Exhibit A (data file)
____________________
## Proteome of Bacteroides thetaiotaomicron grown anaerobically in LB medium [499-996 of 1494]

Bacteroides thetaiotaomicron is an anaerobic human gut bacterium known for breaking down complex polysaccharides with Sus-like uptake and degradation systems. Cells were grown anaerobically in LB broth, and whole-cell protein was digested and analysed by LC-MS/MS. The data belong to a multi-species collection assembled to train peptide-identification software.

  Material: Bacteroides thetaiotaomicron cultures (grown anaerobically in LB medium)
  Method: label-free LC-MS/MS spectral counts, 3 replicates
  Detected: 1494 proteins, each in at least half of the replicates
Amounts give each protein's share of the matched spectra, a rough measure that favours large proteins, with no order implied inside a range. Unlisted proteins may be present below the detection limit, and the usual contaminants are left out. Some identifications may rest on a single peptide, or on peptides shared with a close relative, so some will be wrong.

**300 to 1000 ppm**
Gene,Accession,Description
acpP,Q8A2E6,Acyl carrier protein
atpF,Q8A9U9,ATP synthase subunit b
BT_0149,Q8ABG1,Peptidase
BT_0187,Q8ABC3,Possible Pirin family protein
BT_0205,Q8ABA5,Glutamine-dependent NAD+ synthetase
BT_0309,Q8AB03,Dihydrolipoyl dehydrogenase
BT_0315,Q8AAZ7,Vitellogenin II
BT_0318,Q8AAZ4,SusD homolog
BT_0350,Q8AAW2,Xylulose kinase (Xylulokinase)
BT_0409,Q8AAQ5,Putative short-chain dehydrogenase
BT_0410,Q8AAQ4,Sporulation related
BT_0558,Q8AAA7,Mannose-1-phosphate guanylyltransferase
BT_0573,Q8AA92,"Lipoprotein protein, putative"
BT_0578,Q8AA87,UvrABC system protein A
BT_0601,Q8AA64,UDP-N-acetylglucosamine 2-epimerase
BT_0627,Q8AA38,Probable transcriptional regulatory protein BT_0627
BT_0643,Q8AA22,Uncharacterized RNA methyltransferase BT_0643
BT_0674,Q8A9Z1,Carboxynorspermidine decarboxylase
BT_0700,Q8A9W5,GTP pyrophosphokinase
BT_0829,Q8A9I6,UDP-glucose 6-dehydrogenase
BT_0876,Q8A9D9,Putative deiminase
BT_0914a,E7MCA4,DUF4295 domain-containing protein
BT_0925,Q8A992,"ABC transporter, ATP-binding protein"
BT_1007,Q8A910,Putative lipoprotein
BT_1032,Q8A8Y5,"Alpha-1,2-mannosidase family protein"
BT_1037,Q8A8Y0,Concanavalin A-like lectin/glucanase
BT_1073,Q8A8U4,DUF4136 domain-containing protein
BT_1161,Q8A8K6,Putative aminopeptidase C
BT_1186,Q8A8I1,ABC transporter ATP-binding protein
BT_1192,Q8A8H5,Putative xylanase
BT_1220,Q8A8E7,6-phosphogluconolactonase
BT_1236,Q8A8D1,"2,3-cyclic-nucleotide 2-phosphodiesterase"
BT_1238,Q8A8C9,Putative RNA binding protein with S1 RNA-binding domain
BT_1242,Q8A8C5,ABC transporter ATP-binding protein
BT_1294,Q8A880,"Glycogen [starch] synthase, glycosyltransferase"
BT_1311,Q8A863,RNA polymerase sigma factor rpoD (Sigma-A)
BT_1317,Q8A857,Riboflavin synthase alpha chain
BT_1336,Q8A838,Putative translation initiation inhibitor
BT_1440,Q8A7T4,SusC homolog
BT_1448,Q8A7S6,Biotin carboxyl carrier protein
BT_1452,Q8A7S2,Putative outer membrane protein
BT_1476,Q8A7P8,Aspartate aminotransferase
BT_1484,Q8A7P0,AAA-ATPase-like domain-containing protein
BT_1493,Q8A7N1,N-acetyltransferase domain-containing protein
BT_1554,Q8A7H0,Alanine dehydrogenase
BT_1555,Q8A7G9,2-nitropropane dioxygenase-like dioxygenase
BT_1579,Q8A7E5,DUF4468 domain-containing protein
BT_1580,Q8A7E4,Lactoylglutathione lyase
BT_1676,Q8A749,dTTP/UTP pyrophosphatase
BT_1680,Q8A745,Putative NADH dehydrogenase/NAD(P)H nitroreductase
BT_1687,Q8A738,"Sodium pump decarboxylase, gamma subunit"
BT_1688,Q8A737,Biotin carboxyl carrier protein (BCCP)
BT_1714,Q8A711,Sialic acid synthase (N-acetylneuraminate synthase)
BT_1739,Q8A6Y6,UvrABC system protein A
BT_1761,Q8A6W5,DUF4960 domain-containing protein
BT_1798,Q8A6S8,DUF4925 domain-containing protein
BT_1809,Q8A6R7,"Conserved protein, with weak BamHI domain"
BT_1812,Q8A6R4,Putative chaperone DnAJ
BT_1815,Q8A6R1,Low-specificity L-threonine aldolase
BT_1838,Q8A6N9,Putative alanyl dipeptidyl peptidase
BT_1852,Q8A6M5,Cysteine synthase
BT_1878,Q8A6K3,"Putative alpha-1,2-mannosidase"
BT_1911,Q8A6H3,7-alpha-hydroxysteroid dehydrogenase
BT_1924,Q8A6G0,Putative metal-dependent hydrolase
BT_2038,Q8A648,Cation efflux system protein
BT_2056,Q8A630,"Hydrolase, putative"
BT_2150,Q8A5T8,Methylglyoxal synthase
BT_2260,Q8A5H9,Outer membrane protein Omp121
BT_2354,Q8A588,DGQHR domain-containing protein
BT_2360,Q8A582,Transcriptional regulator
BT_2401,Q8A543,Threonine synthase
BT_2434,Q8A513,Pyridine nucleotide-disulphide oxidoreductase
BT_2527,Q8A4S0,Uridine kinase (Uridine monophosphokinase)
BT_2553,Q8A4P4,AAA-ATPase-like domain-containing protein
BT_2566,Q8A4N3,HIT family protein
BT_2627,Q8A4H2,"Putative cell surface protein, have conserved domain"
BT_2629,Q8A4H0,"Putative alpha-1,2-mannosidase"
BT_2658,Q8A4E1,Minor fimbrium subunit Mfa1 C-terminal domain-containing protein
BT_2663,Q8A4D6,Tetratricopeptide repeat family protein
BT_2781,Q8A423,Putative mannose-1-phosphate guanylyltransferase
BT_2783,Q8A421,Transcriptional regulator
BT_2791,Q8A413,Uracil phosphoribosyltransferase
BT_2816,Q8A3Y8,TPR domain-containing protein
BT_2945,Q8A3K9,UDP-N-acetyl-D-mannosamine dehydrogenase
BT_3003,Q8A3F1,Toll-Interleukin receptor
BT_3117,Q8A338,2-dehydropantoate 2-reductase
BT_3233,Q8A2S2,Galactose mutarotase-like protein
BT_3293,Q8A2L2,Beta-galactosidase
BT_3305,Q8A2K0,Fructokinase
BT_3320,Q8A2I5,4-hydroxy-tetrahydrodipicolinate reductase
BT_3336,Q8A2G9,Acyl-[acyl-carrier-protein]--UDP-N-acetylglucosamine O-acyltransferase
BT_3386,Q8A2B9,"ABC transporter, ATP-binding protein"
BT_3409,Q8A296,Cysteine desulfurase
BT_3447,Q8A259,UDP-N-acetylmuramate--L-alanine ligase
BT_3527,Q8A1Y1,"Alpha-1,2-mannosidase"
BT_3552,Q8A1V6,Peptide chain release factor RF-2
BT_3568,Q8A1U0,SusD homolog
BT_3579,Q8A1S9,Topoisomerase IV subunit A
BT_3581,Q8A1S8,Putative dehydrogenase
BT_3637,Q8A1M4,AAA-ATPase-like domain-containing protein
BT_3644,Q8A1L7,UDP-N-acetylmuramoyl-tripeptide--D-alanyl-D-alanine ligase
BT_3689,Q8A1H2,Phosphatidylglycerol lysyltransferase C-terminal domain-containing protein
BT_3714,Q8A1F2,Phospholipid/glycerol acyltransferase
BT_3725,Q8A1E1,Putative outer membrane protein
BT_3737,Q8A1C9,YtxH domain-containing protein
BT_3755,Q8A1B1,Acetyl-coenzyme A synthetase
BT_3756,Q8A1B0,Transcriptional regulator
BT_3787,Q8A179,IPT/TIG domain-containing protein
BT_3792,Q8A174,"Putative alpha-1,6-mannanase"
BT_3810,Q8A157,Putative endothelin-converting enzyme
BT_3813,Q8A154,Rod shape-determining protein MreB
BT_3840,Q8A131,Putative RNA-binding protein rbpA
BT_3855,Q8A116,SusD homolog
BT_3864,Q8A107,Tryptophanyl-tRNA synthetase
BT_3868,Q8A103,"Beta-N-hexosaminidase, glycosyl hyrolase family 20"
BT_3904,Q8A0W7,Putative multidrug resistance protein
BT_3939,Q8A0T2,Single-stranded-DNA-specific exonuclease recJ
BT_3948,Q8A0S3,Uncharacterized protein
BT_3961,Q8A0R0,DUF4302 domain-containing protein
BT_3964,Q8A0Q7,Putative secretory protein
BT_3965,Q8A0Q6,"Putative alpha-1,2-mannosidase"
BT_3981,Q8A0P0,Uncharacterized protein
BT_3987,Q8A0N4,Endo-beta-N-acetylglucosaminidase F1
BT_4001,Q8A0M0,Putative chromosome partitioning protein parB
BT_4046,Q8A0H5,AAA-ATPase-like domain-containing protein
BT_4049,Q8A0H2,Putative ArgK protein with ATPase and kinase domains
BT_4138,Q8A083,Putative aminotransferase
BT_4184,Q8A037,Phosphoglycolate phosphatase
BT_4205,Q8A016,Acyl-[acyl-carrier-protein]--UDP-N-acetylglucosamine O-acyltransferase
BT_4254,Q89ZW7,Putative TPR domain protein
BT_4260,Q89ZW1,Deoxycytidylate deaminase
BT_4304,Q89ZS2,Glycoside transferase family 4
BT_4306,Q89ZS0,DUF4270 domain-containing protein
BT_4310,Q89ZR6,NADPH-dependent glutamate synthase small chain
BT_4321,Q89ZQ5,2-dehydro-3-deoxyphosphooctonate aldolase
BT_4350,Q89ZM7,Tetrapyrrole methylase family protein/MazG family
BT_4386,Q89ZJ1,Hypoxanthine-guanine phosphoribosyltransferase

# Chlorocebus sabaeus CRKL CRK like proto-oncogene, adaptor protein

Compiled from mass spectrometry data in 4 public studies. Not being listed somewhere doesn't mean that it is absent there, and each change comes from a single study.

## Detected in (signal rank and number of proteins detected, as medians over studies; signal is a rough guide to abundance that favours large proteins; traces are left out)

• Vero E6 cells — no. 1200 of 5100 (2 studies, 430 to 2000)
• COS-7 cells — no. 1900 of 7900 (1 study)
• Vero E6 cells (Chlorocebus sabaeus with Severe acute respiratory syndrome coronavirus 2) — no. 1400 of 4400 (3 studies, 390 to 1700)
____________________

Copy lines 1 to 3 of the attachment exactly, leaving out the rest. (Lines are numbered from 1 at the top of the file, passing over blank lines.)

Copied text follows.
## Proteome of Bacteroides thetaiotaomicron grown anaerobically in LB medium [499-996 of 1494]

Bacteroides thetaiotaomicron is an anaerobic human gut bacterium known for breaking down complex polysaccharides with Sus-like uptake and degradation systems. Cells were grown anaerobically in LB broth, and whole-cell protein was digested and analysed by LC-MS/MS. The data belong to a multi-species collection assembled to train peptide-identification software.

  Material: Bacteroides thetaiotaomicron cultures (grown anaerobically in LB medium)